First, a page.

Fight brewing over school

April 21, 2009 2:59:29 PM PDT
There's a fight brewing over the fate of a north Houston Catholic school. The parents of students and alumni of Holy Name School say the archdiocese has been using incorrect information to justify their plans to close the school.[SIGN UP: Get headlines and breaking news sent to you]

Parents are asking for the third time for a meeting with Cardinal Daniel DiNardo. They're outraged over what they call inaccurate information which has led the archdiocese to plan the school's closure.

"The reasons are just wrong. We can prove it is wrong," said parent Joann Oldham.

In the shadow of the school which they hold so dear, children and their parents publicly question the study which concluded the Holy Name School was no longer an economically and educationally viable campus.

"Please save our school because I would want to graduate from there," said student Curtis Oldham.

The results of the 18-month study were released earlier this year when the Archdiocese of Galveston-Houston announced the merging or closure of four campuses.

"The archdiocese has been given inaccurate information from this study which contains vague observations and little or no recommendations for improvement for long-term goals," said parent Lawrence Rodriguez.

Supporters say enrollment here is not down, but up 5.5%. Although the study concluded the school is run down and in need of repair, those who want to save it say it has passed inspections by the diocese's own inspector.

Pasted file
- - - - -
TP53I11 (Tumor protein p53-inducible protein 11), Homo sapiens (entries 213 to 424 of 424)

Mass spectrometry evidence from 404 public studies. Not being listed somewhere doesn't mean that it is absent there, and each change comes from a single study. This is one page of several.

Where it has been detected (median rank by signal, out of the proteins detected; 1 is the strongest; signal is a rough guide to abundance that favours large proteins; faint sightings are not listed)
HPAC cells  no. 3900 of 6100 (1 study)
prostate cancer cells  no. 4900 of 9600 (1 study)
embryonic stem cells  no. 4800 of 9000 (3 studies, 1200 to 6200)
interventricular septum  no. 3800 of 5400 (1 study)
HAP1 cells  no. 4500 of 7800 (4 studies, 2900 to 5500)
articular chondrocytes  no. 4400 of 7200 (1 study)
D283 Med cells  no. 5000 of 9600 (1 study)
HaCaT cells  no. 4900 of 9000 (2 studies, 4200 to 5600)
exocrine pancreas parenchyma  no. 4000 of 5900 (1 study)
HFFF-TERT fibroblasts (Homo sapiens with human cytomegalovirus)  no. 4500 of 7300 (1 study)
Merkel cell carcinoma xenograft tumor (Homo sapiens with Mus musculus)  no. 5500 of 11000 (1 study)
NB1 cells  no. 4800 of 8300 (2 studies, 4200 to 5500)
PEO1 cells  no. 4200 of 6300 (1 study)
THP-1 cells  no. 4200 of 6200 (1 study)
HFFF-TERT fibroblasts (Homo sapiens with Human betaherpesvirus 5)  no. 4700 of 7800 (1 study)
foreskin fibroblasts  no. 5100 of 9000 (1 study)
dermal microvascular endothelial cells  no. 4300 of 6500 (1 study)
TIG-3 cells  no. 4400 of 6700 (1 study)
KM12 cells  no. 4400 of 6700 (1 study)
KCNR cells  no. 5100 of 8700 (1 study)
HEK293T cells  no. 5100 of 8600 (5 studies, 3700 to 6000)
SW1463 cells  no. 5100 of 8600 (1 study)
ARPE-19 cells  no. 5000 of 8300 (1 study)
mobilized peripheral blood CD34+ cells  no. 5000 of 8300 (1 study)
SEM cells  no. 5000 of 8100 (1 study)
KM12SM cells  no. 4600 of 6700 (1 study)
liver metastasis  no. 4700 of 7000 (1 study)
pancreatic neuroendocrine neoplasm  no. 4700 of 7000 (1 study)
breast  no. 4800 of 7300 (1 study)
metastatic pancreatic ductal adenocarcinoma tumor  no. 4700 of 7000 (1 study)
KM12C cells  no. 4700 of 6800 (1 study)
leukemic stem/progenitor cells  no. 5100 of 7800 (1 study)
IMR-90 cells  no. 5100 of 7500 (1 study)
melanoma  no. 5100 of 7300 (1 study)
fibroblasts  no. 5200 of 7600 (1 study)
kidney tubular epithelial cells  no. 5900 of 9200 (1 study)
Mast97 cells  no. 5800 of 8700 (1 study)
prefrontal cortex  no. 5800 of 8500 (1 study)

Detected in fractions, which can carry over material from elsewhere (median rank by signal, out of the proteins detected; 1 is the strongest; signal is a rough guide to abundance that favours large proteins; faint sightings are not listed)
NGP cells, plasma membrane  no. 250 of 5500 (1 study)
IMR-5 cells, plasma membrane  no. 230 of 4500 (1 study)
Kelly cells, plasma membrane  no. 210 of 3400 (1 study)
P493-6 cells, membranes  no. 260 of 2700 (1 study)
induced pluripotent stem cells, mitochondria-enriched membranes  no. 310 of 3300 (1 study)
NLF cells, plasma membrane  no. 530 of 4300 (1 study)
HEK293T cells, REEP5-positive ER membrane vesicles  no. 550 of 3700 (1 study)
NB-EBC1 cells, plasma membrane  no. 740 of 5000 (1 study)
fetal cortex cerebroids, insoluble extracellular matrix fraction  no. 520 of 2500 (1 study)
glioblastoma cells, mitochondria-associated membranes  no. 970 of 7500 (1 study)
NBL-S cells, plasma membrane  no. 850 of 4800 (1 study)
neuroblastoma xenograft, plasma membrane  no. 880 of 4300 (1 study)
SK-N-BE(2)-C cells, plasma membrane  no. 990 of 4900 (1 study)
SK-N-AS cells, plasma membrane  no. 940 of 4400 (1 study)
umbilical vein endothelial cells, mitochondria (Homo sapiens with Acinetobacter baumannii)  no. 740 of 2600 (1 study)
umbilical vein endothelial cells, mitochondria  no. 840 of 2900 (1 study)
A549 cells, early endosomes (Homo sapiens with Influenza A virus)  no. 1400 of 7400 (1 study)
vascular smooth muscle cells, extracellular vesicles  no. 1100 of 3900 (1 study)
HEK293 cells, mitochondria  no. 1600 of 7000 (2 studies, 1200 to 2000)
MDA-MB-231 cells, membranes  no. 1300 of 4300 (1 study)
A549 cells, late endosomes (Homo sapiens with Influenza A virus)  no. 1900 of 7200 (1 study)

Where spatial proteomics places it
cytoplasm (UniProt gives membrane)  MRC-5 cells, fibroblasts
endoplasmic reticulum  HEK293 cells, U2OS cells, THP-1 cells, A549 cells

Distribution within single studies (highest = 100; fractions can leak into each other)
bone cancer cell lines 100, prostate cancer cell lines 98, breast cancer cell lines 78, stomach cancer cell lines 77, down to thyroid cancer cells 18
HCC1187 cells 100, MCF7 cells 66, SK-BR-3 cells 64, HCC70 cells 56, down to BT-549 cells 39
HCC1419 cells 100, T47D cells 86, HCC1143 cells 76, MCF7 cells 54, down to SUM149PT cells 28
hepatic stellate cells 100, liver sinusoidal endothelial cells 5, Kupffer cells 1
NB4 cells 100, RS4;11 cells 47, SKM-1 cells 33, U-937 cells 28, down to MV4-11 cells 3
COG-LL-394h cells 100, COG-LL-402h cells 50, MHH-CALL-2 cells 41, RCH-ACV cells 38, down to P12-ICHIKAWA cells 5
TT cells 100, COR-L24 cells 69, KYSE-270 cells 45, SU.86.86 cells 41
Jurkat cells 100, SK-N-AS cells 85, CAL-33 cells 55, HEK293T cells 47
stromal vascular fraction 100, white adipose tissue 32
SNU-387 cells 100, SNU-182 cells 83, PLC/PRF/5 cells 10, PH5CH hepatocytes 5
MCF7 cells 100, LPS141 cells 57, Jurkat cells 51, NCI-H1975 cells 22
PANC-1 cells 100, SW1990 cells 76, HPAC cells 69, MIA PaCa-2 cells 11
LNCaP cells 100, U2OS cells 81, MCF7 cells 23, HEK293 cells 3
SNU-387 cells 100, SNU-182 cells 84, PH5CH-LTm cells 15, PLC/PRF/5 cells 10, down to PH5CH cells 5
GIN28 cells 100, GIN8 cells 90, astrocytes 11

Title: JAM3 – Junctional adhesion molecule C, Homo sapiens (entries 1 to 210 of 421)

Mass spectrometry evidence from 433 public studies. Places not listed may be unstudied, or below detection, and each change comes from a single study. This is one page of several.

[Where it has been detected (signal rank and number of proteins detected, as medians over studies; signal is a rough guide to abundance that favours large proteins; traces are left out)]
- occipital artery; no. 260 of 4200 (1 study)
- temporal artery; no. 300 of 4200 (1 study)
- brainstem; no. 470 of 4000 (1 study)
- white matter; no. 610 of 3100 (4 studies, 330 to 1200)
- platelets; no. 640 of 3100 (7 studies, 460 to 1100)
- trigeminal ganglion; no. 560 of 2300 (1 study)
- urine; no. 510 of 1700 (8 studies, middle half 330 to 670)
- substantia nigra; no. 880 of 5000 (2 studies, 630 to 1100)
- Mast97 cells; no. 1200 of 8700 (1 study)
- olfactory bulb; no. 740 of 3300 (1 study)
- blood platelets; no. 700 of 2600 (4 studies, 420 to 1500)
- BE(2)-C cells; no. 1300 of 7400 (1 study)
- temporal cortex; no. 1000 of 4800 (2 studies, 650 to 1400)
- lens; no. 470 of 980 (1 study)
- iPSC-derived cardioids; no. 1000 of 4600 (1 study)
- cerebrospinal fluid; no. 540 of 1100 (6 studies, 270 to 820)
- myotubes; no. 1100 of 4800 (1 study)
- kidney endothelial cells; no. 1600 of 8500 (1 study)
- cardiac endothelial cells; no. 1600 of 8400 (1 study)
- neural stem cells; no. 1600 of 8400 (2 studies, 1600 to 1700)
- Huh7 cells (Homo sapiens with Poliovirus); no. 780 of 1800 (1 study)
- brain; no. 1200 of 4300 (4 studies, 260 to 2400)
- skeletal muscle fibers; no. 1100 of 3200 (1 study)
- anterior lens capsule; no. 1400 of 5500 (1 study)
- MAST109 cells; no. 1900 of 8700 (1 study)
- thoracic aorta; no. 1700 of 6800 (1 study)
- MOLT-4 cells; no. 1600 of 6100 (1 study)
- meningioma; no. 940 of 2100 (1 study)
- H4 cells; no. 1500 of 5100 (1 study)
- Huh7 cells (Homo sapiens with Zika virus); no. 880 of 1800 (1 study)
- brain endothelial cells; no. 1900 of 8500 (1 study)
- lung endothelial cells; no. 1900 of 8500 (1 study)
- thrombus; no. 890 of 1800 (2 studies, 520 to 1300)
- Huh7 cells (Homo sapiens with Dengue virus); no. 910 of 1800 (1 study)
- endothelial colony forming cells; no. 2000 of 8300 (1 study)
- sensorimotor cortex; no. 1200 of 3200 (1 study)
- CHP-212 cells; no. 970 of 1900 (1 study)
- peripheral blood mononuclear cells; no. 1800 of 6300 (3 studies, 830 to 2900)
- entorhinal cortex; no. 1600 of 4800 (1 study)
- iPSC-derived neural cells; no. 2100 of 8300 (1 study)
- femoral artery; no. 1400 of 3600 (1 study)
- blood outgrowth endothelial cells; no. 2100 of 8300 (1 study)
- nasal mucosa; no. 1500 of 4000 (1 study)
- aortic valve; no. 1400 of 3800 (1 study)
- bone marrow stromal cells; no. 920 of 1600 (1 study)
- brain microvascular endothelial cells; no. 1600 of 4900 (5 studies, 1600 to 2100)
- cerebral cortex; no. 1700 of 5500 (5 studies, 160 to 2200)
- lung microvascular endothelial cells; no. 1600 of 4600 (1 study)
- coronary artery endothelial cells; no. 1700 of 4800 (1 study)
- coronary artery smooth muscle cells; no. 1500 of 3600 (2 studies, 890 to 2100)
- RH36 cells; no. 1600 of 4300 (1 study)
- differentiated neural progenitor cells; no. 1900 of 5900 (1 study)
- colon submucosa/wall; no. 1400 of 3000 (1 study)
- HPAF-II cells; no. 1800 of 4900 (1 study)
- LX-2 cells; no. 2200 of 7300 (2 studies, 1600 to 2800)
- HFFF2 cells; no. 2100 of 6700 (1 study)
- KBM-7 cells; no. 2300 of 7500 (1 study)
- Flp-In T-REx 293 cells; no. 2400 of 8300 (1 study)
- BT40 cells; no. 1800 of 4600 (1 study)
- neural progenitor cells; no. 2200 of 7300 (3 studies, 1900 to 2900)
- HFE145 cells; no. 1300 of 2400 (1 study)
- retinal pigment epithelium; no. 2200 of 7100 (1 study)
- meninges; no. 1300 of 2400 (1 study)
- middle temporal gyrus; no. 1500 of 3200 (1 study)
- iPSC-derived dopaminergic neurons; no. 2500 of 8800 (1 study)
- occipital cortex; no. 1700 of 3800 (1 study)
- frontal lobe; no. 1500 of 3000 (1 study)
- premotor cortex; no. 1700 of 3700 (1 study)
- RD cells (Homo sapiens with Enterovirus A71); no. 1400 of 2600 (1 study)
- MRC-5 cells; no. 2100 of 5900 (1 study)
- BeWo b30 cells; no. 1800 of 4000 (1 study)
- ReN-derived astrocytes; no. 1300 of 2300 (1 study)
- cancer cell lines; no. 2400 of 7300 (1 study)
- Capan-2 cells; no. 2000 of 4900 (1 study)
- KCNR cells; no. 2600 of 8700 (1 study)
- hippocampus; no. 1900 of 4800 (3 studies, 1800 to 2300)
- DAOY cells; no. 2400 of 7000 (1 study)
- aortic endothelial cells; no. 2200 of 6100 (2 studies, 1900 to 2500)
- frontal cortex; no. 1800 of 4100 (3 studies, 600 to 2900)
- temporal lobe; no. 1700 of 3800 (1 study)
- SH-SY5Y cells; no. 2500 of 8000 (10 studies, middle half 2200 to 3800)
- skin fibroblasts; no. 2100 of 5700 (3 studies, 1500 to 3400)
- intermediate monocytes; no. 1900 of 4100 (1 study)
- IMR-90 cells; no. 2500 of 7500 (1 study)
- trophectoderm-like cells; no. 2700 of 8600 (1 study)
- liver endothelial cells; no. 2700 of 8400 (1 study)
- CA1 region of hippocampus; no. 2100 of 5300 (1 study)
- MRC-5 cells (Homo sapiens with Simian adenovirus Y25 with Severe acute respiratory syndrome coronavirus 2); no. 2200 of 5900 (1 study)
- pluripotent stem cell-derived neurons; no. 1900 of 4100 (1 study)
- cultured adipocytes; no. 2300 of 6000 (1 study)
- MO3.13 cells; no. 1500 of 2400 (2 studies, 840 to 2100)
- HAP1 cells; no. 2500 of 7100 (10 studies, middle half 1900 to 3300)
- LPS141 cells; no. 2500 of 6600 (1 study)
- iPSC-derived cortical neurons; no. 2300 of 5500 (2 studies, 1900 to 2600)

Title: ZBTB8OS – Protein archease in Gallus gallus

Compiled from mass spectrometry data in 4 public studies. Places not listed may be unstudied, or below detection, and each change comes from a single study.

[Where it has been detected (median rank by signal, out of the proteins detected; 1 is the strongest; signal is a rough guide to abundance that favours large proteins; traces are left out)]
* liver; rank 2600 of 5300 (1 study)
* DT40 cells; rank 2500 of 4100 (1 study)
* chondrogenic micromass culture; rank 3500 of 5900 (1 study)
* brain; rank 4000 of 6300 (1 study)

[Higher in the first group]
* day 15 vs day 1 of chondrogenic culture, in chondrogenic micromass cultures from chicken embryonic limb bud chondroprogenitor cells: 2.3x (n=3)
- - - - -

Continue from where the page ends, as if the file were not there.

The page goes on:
Further, they say students continue to thrive here despite being told by the archdiocese that another reason for closure is academics.

The archdiocese would not respond to our questions about these allegations, but instead referred us to a February statement by Cardinal Daniel DiNardo that read in part, "We believe we have the best plan, not the easiest plan, but the best plan to help position our Catholic schools for excellence for the next 20 years, while serving the greatest number of students in our diverse and dynamic community."

Supporters realize this is still a business. Some blame the archdiocese and Cardinal DiNardo for seemingly turning their backs on them. They say nothing hurts more than to hear that there is still a bottom line in a relationship they once thought of as family.

The archdiocese says students from affected schools will be invited to attend other Catholic schools, with the diocese offering assistance if there is any difference in tuition.

Holy Name is set to close at the end of the school year.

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